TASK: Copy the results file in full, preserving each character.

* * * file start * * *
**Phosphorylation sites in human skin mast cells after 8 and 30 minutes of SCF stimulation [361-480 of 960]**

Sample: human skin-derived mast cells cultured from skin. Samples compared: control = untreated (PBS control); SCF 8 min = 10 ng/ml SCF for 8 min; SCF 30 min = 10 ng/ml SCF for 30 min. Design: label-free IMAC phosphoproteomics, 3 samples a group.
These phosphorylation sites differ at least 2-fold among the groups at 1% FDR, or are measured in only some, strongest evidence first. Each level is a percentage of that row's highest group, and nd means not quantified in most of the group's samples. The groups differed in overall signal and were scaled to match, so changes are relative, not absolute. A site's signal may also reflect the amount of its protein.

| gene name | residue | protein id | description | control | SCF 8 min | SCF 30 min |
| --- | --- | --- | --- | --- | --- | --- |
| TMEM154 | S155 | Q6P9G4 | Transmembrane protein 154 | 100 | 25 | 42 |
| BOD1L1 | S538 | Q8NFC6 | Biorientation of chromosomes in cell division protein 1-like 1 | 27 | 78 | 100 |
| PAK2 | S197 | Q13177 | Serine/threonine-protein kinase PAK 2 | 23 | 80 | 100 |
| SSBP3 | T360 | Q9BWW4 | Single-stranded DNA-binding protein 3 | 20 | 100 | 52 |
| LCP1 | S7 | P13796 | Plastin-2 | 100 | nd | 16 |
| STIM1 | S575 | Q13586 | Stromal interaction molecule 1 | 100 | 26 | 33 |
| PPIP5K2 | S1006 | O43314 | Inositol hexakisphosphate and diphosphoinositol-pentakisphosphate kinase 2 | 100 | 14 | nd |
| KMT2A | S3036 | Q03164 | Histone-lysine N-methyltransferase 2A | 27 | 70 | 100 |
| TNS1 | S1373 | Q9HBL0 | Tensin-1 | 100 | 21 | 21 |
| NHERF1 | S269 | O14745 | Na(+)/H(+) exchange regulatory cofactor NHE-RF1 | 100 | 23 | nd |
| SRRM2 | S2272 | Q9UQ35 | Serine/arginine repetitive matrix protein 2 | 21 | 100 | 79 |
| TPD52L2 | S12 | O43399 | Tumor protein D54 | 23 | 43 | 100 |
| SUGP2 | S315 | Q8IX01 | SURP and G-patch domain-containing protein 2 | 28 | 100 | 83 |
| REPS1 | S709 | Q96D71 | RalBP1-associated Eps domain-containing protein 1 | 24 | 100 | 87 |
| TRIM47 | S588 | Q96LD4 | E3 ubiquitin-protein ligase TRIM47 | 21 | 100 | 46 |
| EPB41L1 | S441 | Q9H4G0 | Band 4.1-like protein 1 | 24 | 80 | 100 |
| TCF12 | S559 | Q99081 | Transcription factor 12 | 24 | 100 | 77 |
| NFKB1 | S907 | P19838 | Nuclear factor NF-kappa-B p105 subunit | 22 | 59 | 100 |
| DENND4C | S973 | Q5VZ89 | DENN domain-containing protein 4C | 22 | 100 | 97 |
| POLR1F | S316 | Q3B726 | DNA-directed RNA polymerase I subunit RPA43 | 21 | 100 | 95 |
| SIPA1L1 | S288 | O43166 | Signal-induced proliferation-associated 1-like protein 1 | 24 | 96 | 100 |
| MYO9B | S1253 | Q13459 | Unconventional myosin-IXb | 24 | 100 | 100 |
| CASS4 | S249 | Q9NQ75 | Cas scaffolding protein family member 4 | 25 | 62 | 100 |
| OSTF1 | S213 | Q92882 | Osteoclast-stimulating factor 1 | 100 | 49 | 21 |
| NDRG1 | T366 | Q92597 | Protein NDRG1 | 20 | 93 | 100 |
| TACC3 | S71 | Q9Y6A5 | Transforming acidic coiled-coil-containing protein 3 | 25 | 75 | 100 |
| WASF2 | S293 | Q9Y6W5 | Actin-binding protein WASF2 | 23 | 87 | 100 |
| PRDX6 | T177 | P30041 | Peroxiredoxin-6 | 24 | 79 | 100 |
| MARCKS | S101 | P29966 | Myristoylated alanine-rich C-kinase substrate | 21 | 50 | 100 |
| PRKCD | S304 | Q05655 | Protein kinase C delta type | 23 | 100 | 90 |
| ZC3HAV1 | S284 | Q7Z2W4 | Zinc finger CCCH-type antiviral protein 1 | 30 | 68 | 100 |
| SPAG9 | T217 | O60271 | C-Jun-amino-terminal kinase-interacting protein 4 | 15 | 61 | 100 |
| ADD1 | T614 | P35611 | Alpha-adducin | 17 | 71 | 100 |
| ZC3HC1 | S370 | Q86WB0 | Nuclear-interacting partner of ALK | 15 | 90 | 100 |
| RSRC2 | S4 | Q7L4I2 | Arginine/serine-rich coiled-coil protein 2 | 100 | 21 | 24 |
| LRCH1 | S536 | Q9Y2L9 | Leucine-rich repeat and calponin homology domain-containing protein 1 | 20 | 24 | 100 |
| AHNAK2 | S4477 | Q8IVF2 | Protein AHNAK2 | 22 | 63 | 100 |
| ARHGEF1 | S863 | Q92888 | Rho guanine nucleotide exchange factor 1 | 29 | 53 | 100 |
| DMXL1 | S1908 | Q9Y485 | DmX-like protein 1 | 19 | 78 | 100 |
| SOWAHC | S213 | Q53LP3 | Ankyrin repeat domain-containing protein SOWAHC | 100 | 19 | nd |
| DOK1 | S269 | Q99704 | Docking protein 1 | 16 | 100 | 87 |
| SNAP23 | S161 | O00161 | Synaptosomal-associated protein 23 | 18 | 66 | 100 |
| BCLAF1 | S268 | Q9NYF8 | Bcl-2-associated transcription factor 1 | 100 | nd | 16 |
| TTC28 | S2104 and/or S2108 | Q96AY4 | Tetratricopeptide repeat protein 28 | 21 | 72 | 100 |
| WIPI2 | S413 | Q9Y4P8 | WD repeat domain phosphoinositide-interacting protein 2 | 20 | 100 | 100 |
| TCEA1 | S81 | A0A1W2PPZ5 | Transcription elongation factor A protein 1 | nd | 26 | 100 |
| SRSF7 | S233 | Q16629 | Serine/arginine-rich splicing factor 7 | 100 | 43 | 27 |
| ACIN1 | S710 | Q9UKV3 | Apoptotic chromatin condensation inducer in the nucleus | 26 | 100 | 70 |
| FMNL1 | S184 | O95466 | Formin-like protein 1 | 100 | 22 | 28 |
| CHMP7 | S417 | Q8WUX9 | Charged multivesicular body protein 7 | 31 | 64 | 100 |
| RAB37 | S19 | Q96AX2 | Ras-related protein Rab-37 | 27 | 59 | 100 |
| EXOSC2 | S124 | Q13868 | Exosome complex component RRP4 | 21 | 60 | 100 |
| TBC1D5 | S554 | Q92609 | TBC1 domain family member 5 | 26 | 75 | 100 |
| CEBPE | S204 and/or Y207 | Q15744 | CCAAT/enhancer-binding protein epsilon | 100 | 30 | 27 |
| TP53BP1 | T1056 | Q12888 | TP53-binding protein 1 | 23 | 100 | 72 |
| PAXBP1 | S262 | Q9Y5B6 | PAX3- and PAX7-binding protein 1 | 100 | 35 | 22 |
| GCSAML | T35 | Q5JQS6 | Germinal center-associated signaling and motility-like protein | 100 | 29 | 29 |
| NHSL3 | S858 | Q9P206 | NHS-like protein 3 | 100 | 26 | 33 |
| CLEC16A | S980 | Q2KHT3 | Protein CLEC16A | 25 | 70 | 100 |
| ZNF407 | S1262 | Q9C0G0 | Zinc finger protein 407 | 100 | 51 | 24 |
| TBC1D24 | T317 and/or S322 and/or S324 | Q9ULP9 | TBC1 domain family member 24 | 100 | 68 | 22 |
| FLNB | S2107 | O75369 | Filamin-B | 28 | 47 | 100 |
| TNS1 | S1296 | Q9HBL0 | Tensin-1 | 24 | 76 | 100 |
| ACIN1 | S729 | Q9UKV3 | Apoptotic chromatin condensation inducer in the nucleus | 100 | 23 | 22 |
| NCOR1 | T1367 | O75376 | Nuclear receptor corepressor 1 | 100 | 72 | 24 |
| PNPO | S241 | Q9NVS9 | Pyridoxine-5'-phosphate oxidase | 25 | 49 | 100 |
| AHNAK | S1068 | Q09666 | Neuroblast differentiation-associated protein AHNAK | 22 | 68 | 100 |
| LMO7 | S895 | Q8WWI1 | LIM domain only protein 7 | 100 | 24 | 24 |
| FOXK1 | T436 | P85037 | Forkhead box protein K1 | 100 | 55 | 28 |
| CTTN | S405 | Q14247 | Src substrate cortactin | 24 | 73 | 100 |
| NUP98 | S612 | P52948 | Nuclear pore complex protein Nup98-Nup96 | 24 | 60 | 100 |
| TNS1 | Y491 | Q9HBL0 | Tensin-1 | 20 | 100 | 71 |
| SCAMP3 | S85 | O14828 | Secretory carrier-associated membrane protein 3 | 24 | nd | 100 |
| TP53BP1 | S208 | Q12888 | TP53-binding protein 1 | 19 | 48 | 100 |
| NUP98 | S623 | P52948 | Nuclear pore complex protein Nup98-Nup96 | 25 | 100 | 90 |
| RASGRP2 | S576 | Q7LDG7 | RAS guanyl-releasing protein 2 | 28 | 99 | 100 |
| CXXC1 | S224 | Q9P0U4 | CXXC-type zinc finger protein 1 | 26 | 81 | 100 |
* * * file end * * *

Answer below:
**Phosphorylation sites in human skin mast cells after 8 and 30 minutes of SCF stimulation [361-480 of 960]**

Sample: human skin-derived mast cells cultured from skin. Samples compared: control = untreated (PBS control); SCF 8 min = 10 ng/ml SCF for 8 min; SCF 30 min = 10 ng/ml SCF for 30 min. Design: label-free IMAC phosphoproteomics, 3 samples a group.
These phosphorylation sites differ at least 2-fold among the groups at 1% FDR, or are measured in only some, strongest evidence first. Each level is a percentage of that row's highest group, and nd means not quantified in most of the group's samples. The groups differed in overall signal and were scaled to match, so changes are relative, not absolute. A site's signal may also reflect the amount of its protein.

| gene name | residue | protein id | description | control | SCF 8 min | SCF 30 min |
| --- | --- | --- | --- | --- | --- | --- |
| TMEM154 | S155 | Q6P9G4 | Transmembrane protein 154 | 100 | 25 | 42 |
| BOD1L1 | S538 | Q8NFC6 | Biorientation of chromosomes in cell division protein 1-like 1 | 27 | 78 | 100 |
| PAK2 | S197 | Q13177 | Serine/threonine-protein kinase PAK 2 | 23 | 80 | 100 |
| SSBP3 | T360 | Q9BWW4 | Single-stranded DNA-binding protein 3 | 20 | 100 | 52 |
| LCP1 | S7 | P13796 | Plastin-2 | 100 | nd | 16 |
| STIM1 | S575 | Q13586 | Stromal interaction molecule 1 | 100 | 26 | 33 |
| PPIP5K2 | S1006 | O43314 | Inositol hexakisphosphate and diphosphoinositol-pentakisphosphate kinase 2 | 100 | 14 | nd |
| KMT2A | S3036 | Q03164 | Histone-lysine N-methyltransferase 2A | 27 | 70 | 100 |
| TNS1 | S1373 | Q9HBL0 | Tensin-1 | 100 | 21 | 21 |
| NHERF1 | S269 | O14745 | Na(+)/H(+) exchange regulatory cofactor NHE-RF1 | 100 | 23 | nd |
| SRRM2 | S2272 | Q9UQ35 | Serine/arginine repetitive matrix protein 2 | 21 | 100 | 79 |
| TPD52L2 | S12 | O43399 | Tumor protein D54 | 23 | 43 | 100 |
| SUGP2 | S315 | Q8IX01 | SURP and G-patch domain-containing protein 2 | 28 | 100 | 83 |
| REPS1 | S709 | Q96D71 | RalBP1-associated Eps domain-containing protein 1 | 24 | 100 | 87 |
| TRIM47 | S588 | Q96LD4 | E3 ubiquitin-protein ligase TRIM47 | 21 | 100 | 46 |
| EPB41L1 | S441 | Q9H4G0 | Band 4.1-like protein 1 | 24 | 80 | 100 |
| TCF12 | S559 | Q99081 | Transcription factor 12 | 24 | 100 | 77 |
| NFKB1 | S907 | P19838 | Nuclear factor NF-kappa-B p105 subunit | 22 | 59 | 100 |
| DENND4C | S973 | Q5VZ89 | DENN domain-containing protein 4C | 22 | 100 | 97 |
| POLR1F | S316 | Q3B726 | DNA-directed RNA polymerase I subunit RPA43 | 21 | 100 | 95 |
| SIPA1L1 | S288 | O43166 | Signal-induced proliferation-associated 1-like protein 1 | 24 | 96 | 100 |
| MYO9B | S1253 | Q13459 | Unconventional myosin-IXb | 24 | 100 | 100 |
| CASS4 | S249 | Q9NQ75 | Cas scaffolding protein family member 4 | 25 | 62 | 100 |
| OSTF1 | S213 | Q92882 | Osteoclast-stimulating factor 1 | 100 | 49 | 21 |
| NDRG1 | T366 | Q92597 | Protein NDRG1 | 20 | 93 | 100 |
| TACC3 | S71 | Q9Y6A5 | Transforming acidic coiled-coil-containing protein 3 | 25 | 75 | 100 |
| WASF2 | S293 | Q9Y6W5 | Actin-binding protein WASF2 | 23 | 87 | 100 |
| PRDX6 | T177 | P30041 | Peroxiredoxin-6 | 24 | 79 | 100 |
| MARCKS | S101 | P29966 | Myristoylated alanine-rich C-kinase substrate | 21 | 50 | 100 |
| PRKCD | S304 | Q05655 | Protein kinase C delta type | 23 | 100 | 90 |
| ZC3HAV1 | S284 | Q7Z2W4 | Zinc finger CCCH-type antiviral protein 1 | 30 | 68 | 100 |
| SPAG9 | T217 | O60271 | C-Jun-amino-terminal kinase-interacting protein 4 | 15 | 61 | 100 |
| ADD1 | T614 | P35611 | Alpha-adducin | 17 | 71 | 100 |
| ZC3HC1 | S370 | Q86WB0 | Nuclear-interacting partner of ALK | 15 | 90 | 100 |
| RSRC2 | S4 | Q7L4I2 | Arginine/serine-rich coiled-coil protein 2 | 100 | 21 | 24 |
| LRCH1 | S536 | Q9Y2L9 | Leucine-rich repeat and calponin homology domain-containing protein 1 | 20 | 24 | 100 |
| AHNAK2 | S4477 | Q8IVF2 | Protein AHNAK2 | 22 | 63 | 100 |
| ARHGEF1 | S863 | Q92888 | Rho guanine nucleotide exchange factor 1 | 29 | 53 | 100 |
| DMXL1 | S1908 | Q9Y485 | DmX-like protein 1 | 19 | 78 | 100 |
| SOWAHC | S213 | Q53LP3 | Ankyrin repeat domain-containing protein SOWAHC | 100 | 19 | nd |
| DOK1 | S269 | Q99704 | Docking protein 1 | 16 | 100 | 87 |
| SNAP23 | S161 | O00161 | Synaptosomal-associated protein 23 | 18 | 66 | 100 |
| BCLAF1 | S268 | Q9NYF8 | Bcl-2-associated transcription factor 1 | 100 | nd | 16 |
| TTC28 | S2104 and/or S2108 | Q96AY4 | Tetratricopeptide repeat protein 28 | 21 | 72 | 100 |
| WIPI2 | S413 | Q9Y4P8 | WD repeat domain phosphoinositide-interacting protein 2 | 20 | 100 | 100 |
| TCEA1 | S81 | A0A1W2PPZ5 | Transcription elongation factor A protein 1 | nd | 26 | 100 |
| SRSF7 | S233 | Q16629 | Serine/arginine-rich splicing factor 7 | 100 | 43 | 27 |
| ACIN1 | S710 | Q9UKV3 | Apoptotic chromatin condensation inducer in the nucleus | 26 | 100 | 70 |
| FMNL1 | S184 | O95466 | Formin-like protein 1 | 100 | 22 | 28 |
| CHMP7 | S417 | Q8WUX9 | Charged multivesicular body protein 7 | 31 | 64 | 100 |
| RAB37 | S19 | Q96AX2 | Ras-related protein Rab-37 | 27 | 59 | 100 |
| EXOSC2 | S124 | Q13868 | Exosome complex component RRP4 | 21 | 60 | 100 |
| TBC1D5 | S554 | Q92609 | TBC1 domain family member 5 | 26 | 75 | 100 |
| CEBPE | S204 and/or Y207 | Q15744 | CCAAT/enhancer-binding protein epsilon | 100 | 30 | 27 |
| TP53BP1 | T1056 | Q12888 | TP53-binding protein 1 | 23 | 100 | 72 |
| PAXBP1 | S262 | Q9Y5B6 | PAX3- and PAX7-binding protein 1 | 100 | 35 | 22 |
| GCSAML | T35 | Q5JQS6 | Germinal center-associated signaling and motility-like protein | 100 | 29 | 29 |
| NHSL3 | S858 | Q9P206 | NHS-like protein 3 | 100 | 26 | 33 |
| CLEC16A | S980 | Q2KHT3 | Protein CLEC16A | 25 | 70 | 100 |
| ZNF407 | S1262 | Q9C0G0 | Zinc finger protein 407 | 100 | 51 | 24 |
| TBC1D24 | T317 and/or S322 and/or S324 | Q9ULP9 | TBC1 domain family member 24 | 100 | 68 | 22 |
| FLNB | S2107 | O75369 | Filamin-B | 28 | 47 | 100 |
| TNS1 | S1296 | Q9HBL0 | Tensin-1 | 24 | 76 | 100 |
| ACIN1 | S729 | Q9UKV3 | Apoptotic chromatin condensation inducer in the nucleus | 100 | 23 | 22 |
| NCOR1 | T1367 | O75376 | Nuclear receptor corepressor 1 | 100 | 72 | 24 |
| PNPO | S241 | Q9NVS9 | Pyridoxine-5'-phosphate oxidase | 25 | 49 | 100 |
| AHNAK | S1068 | Q09666 | Neuroblast differentiation-associated protein AHNAK | 22 | 68 | 100 |
| LMO7 | S895 | Q8WWI1 | LIM domain only protein 7 | 100 | 24 | 24 |
| FOXK1 | T436 | P85037 | Forkhead box protein K1 | 100 | 55 | 28 |
| CTTN | S405 | Q14247 | Src substrate cortactin | 24 | 73 | 100 |
| NUP98 | S612 | P52948 | Nuclear pore complex protein Nup98-Nup96 | 24 | 60 | 100 |
| TNS1 | Y491 | Q9HBL0 | Tensin-1 | 20 | 100 | 71 |
| SCAMP3 | S85 | O14828 | Secretory carrier-associated membrane protein 3 | 24 | nd | 100 |
| TP53BP1 | S208 | Q12888 | TP53-binding protein 1 | 19 | 48 | 100 |
| NUP98 | S623 | P52948 | Nuclear pore complex protein Nup98-Nup96 | 25 | 100 | 90 |
| RASGRP2 | S576 | Q7LDG7 | RAS guanyl-releasing protein 2 | 28 | 99 | 100 |
| CXXC1 | S224 | Q9P0U4 | CXXC-type zinc finger protein 1 | 26 | 81 | 100 |